Credits: 3.000

Levels: Undergraduate
Schedule Types: Lecture, Final Exam

HHSC 305 - Human Physiology I
This course begins a comprehensive and detailed review of the mechanistic and integrative physiology of the human body. Throughout HHSC 305-3 Human Physiology I and HHSC 306-3 Human Physiology II the topics emphasized are the integumentary, skeletal, muscular, nervous, endocrine, cardiovascular, lymphatic, immune, respiratory, digestive, and urogenital systems, as well as relevant cell biology and histology. Physiology-related research science and animal biology are covered as appropriate. Anatomy is covered only as necessary for ensuring a complete understanding of body functions.
Credits: 3.000

Levels: Undergraduate
Schedule Types: Lecture, Final Exam

HHSC 306 - Human Physiology II
This course continues the comprehensive and detailed review of the mechanistic and integrative physiology of the human body that was started in HHSC 305-3 Human Physiology I. Thorughout HHSC 305-3 Human Physiology I and HHSC 306-3 Human Physiology II the topics emphasized are the integumentary, skeletal, muscular, nervous, endocrine, cardiovascular, lymphatic, immune, respiratory, digestive, and urogential systems, as well as relevant cell biology and histology. Physiology-related research science and animal biology are covered as appropriate. Anatomy is covered only as necessary for ensuring a complete understanding of body functions.
Credits: 3.000

Levels: Undergraduate
Schedule Types: Lecture, Final Exam

HHSC 311 - Nutrition
This course reviews nutrient requirements across the lifespan and physiological connections of diet to health and disease. Therapeutic aspects of parenteral nutrition (total and peripheral) and special diets in disease states are covered.
Credits: 3.000

Levels: Undergraduate
Schedule Types: Lecture, Final Exam, World Wide Web

HHSC 325 - Human Physiology I Lab
In this laboratory course, students apply and expand on principles of human physiology covered in the HHSC 305-3 lectures. Students normally take this course concurrently with HHSC 305-3.
Credits: 1.000

Levels: Undergraduate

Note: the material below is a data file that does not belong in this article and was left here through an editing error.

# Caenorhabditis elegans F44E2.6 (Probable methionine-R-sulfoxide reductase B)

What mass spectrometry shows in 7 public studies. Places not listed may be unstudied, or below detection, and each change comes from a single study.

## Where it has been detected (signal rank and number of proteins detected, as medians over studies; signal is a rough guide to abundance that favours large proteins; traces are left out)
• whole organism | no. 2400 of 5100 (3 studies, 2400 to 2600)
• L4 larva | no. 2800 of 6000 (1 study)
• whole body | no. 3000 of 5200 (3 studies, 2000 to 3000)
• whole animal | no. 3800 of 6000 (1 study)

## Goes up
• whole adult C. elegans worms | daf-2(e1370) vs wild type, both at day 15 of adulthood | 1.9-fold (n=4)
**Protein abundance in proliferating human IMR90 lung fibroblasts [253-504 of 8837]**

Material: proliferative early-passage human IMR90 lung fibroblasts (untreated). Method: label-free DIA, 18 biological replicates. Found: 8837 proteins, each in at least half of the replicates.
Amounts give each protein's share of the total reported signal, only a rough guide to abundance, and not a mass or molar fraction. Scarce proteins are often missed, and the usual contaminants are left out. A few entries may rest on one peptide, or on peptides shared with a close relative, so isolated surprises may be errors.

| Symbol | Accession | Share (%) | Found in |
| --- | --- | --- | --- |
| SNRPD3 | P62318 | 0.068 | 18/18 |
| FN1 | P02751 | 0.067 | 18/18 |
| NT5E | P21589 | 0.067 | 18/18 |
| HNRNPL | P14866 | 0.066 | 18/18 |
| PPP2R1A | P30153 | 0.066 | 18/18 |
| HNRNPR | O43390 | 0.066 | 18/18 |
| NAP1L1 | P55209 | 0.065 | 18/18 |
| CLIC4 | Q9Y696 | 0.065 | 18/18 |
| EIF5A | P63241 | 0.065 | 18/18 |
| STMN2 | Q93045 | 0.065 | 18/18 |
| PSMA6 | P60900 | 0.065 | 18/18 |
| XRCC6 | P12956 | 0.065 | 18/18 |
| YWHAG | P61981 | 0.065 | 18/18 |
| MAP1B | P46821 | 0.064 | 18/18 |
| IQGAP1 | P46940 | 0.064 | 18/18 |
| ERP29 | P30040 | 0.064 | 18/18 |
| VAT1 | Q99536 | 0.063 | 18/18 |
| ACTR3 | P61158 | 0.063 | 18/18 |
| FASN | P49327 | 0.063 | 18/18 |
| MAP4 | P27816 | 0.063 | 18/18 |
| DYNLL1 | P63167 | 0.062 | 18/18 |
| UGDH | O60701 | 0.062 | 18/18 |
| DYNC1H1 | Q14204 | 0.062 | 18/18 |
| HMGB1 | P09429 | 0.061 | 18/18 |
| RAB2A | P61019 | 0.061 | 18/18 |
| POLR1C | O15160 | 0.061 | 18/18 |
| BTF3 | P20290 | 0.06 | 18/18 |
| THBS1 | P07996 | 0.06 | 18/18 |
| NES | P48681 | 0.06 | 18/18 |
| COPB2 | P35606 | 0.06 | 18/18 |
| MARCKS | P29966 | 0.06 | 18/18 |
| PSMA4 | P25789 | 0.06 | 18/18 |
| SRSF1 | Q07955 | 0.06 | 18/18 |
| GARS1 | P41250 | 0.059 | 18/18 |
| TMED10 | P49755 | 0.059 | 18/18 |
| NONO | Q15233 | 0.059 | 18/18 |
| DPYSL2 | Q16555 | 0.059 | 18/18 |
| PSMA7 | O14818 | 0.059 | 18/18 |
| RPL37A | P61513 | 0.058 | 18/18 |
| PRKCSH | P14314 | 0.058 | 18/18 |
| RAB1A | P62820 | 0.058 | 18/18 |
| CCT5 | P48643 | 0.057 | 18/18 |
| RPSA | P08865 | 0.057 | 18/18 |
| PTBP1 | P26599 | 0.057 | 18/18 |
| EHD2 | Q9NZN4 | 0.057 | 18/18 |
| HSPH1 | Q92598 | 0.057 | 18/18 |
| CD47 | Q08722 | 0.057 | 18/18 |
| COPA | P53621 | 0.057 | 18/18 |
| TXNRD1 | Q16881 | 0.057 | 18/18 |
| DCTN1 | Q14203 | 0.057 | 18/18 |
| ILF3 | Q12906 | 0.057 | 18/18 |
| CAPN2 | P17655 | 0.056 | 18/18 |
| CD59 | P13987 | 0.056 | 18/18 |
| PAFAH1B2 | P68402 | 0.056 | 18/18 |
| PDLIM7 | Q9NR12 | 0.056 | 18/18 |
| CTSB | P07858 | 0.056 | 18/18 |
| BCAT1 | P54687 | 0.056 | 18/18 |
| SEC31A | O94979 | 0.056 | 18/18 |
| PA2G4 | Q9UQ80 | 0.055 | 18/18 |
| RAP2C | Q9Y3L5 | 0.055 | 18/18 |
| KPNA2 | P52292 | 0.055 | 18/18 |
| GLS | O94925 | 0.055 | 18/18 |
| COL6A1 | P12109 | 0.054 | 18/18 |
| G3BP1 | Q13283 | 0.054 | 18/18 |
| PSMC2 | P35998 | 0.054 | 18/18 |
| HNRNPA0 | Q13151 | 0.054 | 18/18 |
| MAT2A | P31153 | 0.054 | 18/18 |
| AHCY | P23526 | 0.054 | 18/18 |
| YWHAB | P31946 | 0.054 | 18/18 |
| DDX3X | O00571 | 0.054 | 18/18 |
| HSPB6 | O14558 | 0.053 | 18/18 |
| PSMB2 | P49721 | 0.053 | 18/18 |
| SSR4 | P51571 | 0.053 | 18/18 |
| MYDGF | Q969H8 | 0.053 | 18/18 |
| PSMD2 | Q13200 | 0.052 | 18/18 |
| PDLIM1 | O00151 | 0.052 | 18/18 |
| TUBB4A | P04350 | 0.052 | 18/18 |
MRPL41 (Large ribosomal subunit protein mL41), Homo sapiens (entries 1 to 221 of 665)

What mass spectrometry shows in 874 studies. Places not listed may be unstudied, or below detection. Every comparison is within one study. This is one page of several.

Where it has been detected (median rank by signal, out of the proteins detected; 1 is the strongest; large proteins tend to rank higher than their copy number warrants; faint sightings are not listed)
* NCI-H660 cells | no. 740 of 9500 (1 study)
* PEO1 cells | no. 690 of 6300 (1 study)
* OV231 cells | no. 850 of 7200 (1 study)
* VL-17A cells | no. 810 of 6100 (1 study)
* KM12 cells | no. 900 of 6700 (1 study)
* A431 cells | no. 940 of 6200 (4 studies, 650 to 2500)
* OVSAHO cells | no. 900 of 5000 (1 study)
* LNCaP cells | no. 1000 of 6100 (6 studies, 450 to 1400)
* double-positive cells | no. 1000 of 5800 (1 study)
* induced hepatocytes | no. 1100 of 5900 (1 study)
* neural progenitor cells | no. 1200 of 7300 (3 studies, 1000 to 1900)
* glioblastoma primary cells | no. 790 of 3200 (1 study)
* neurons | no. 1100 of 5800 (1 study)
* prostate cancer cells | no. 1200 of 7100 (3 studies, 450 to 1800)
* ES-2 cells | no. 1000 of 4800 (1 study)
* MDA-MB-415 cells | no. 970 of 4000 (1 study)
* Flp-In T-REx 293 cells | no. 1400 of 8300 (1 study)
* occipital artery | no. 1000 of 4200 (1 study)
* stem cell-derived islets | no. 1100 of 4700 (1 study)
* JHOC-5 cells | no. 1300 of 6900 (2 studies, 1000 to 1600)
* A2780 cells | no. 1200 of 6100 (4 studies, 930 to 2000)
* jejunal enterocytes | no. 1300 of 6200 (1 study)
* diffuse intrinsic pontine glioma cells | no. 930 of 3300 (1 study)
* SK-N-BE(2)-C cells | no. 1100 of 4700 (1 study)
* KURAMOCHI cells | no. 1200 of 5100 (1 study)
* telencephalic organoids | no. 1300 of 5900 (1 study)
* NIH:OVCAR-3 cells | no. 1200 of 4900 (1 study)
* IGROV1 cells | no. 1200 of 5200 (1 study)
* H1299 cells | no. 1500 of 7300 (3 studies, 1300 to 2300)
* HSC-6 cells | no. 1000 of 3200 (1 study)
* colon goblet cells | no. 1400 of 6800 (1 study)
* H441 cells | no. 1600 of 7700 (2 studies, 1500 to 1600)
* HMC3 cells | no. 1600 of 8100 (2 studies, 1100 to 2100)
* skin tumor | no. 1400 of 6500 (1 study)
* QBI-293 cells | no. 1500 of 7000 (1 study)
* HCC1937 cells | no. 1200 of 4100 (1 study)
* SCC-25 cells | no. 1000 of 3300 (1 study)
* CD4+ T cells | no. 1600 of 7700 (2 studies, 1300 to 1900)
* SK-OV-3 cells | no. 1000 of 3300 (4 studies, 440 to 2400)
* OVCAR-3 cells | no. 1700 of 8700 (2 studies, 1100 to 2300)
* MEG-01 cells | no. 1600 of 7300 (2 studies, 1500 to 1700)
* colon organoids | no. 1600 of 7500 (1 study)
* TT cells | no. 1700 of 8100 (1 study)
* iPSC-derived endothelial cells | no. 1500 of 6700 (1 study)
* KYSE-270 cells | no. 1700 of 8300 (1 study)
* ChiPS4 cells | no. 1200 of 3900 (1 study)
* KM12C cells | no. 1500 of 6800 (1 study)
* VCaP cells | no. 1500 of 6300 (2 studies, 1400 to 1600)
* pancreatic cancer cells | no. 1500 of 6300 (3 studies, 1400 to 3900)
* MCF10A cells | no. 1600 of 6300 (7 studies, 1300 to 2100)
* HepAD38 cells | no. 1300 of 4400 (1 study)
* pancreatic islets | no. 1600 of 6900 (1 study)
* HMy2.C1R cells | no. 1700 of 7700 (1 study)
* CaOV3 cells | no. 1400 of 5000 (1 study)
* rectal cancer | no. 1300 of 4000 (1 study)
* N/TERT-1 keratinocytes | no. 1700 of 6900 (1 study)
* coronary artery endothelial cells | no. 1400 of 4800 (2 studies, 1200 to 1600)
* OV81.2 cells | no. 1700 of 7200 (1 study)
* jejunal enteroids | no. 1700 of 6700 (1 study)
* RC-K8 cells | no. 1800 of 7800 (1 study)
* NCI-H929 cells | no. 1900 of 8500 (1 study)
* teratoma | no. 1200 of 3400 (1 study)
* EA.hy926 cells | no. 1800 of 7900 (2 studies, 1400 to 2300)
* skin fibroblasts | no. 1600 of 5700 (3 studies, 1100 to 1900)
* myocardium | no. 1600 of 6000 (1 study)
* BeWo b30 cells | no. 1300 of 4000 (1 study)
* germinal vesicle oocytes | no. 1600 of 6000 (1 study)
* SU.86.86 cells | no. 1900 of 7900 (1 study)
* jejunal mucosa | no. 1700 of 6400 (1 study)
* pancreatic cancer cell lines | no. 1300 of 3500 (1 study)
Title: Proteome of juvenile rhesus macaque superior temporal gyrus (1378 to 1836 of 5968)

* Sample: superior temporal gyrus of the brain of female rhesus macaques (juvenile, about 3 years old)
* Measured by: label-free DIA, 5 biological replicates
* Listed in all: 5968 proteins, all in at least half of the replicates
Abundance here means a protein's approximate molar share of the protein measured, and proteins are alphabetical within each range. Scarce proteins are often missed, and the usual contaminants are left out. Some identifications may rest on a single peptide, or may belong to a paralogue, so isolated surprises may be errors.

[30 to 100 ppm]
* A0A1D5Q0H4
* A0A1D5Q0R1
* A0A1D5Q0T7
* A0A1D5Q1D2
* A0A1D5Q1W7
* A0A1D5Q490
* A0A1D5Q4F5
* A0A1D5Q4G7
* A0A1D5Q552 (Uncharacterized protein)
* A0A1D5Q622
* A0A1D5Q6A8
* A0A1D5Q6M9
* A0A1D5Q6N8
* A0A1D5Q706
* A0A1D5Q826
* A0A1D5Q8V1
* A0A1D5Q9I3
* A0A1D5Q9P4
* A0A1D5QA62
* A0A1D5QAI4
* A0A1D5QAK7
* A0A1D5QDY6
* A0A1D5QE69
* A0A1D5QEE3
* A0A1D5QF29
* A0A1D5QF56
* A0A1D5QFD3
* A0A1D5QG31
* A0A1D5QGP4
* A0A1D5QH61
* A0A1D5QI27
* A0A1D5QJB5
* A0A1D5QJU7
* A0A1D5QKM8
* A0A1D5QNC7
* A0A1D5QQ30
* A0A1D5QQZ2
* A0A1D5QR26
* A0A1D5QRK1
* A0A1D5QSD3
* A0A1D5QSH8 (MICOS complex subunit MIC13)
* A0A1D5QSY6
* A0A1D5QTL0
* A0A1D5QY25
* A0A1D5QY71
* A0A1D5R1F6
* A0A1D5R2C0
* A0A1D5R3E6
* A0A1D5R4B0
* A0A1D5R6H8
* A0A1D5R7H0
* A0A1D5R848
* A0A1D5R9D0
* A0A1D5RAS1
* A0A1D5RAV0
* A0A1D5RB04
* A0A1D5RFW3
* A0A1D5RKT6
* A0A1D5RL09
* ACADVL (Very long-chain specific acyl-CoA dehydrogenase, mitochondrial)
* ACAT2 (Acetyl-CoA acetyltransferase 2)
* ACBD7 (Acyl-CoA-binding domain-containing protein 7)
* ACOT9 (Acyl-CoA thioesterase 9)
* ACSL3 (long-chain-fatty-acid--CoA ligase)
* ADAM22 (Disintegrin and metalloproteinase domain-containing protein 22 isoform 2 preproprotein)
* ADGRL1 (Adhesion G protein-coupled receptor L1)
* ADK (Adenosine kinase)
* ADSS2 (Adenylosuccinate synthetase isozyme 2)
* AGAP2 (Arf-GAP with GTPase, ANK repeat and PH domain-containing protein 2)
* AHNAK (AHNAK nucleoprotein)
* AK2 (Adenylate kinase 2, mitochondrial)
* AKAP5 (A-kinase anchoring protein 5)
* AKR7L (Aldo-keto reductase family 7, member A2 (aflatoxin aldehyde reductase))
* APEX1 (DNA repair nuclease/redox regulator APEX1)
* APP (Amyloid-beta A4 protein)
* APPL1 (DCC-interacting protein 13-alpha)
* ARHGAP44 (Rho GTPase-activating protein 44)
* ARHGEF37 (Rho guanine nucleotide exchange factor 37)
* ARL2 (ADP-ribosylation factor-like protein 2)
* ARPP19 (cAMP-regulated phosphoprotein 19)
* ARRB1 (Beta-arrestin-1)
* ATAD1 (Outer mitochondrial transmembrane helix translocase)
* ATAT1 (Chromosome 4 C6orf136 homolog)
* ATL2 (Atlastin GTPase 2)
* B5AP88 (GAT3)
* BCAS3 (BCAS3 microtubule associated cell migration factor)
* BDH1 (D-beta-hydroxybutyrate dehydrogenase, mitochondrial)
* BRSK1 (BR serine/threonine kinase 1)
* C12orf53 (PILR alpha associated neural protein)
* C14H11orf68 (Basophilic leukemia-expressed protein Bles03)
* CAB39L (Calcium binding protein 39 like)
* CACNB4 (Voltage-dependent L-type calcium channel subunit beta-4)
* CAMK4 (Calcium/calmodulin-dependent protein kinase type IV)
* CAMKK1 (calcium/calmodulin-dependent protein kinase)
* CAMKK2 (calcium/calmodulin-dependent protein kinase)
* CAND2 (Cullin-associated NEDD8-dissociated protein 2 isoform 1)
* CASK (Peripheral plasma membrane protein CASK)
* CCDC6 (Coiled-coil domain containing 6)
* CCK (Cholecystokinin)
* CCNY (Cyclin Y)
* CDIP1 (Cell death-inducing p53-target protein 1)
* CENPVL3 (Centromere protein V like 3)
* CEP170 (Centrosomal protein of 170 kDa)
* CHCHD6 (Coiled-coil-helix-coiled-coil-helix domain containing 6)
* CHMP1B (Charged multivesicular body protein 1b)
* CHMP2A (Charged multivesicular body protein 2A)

Schedule Types: Laboratory

HHSC 326 - Human Physiology II Lab
In this laboratory course students apply and expand on principles of human physiology covered in the HHSC 306-3 lectures. Sutdents normally take this course concurrently with HHSC 306-3.
Credits: 1.000

Levels: Undergraduate
Schedule Types: Laboratory

HHSC 351 - Research Design and Methods for Health Sciences
This course examines qualitative and quantitative research methods and design in the health field and the ethical and legal issues associated with health care research.
Credits: 3.000

Levels: Undergraduate
Schedule Types: Lecture, Final Exam, Audio/Video, World Wide Web

HHSC 370 - Occupational Health
This course introduces students to the scientific basis of occupational health, specifically the revelant principles and concepts of injury prevention, disability management, ergonomics, toxicology, wellness and the general concepts of healthy workplaces. The nature of common occupational health hazards and their effect on humans is examined. Examples of common preventative and protective measures and controls are also reviewed.
Credits: 3.000

Levels: Undergraduate
Schedule Types: Lecture, Final Exam

HHSC 401 - Principles of Epidemiology
This course applies epidemiological principles in the examination of patterns of disease and disability among populations, particularly those in northern latitudes. It introduces students to the interpretation of vital statistics, the critique of epidemiological study design and the principles of screening.
Credits: 3.000

Levels: Undergraduate
Schedule Types: Lecture, Final Exam, World Wide Web

HHSC 405 - Pathophysiology
This lecture course examines central concepts in pathophysiology. Topics include cell-tissue biology, mechanisms of self-defense, and alterations to organs and systems, all in relation to human health.